Abbrescia, M; Fabbri, F L; Gnesi, I; Bressan, E; Tosello, F; Librizzi, F; Coccia, E; Paoletti, R; Yanez, G; Li, S; Votano, L; Scribano, A; Avanzini, C; Piragino, G; Perasso, L; Regano, A; Ferroli, R Baldini; De Gruttola, D; Sartorelli, G; Siddi, E; Cifarelli, L; Di Giovanni, A; Frolov, V; Serci, S; Selvi, M; Zouyevski, R; Dreucci, M; Squarcia, S; Righini, G C; Agocs, A; Zichichi, A; La Rocca, P; Pilo, F; Miozzi, S; Massai, M; Cicalo, C; D'Incecco, M; Panareo, M; Gemme, G; Garbini, M; Aiola, S; Riggi, F; Hatzifotiadou, D; Scapparone, E; Chiavassa, A; Maggiora, A; Bencivenni, G; Gustavino, C; Spandre, G; Taiuti, M; Williams, M C S; Bossini, E; De Pasquale, S

    2013-01-01

    Time correlated events due to cosmic muons from extensive air showers have been detected by means of telescope pairs of the EEE (Extreme Energy Events) Project array. The coincidence rate, properly normalized for detector acceptance, efficiency and altitude location, has been extracted as a function of the relative distance between the telescopes. The results have been also compared with additional measurements carried out by small scintillator detectors at various distances.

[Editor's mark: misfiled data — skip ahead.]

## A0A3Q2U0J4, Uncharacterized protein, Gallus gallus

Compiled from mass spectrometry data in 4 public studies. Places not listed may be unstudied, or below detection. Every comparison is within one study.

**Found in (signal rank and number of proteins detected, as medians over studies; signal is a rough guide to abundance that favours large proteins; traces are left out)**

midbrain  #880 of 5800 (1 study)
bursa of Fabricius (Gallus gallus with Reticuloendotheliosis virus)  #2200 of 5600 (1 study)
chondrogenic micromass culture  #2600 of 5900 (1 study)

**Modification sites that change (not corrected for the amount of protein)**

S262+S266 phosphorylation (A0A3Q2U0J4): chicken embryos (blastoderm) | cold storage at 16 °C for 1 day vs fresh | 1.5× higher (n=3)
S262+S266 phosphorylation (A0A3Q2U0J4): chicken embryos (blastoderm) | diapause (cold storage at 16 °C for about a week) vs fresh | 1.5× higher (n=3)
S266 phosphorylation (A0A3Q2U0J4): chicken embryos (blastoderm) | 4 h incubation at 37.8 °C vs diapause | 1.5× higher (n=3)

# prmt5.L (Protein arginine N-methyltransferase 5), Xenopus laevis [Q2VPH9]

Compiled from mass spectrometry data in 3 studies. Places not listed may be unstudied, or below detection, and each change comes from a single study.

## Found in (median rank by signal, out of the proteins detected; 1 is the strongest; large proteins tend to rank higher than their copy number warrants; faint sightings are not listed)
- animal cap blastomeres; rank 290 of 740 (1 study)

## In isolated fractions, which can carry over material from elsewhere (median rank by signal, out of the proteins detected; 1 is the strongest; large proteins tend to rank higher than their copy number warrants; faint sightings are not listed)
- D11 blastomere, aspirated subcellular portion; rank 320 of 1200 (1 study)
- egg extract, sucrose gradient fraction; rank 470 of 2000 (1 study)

18. [A study on Horace N. Allen's medicine and recognition of Korean body].

    Science.gov (United States)

    Lee, Young Ah

    2011-12-31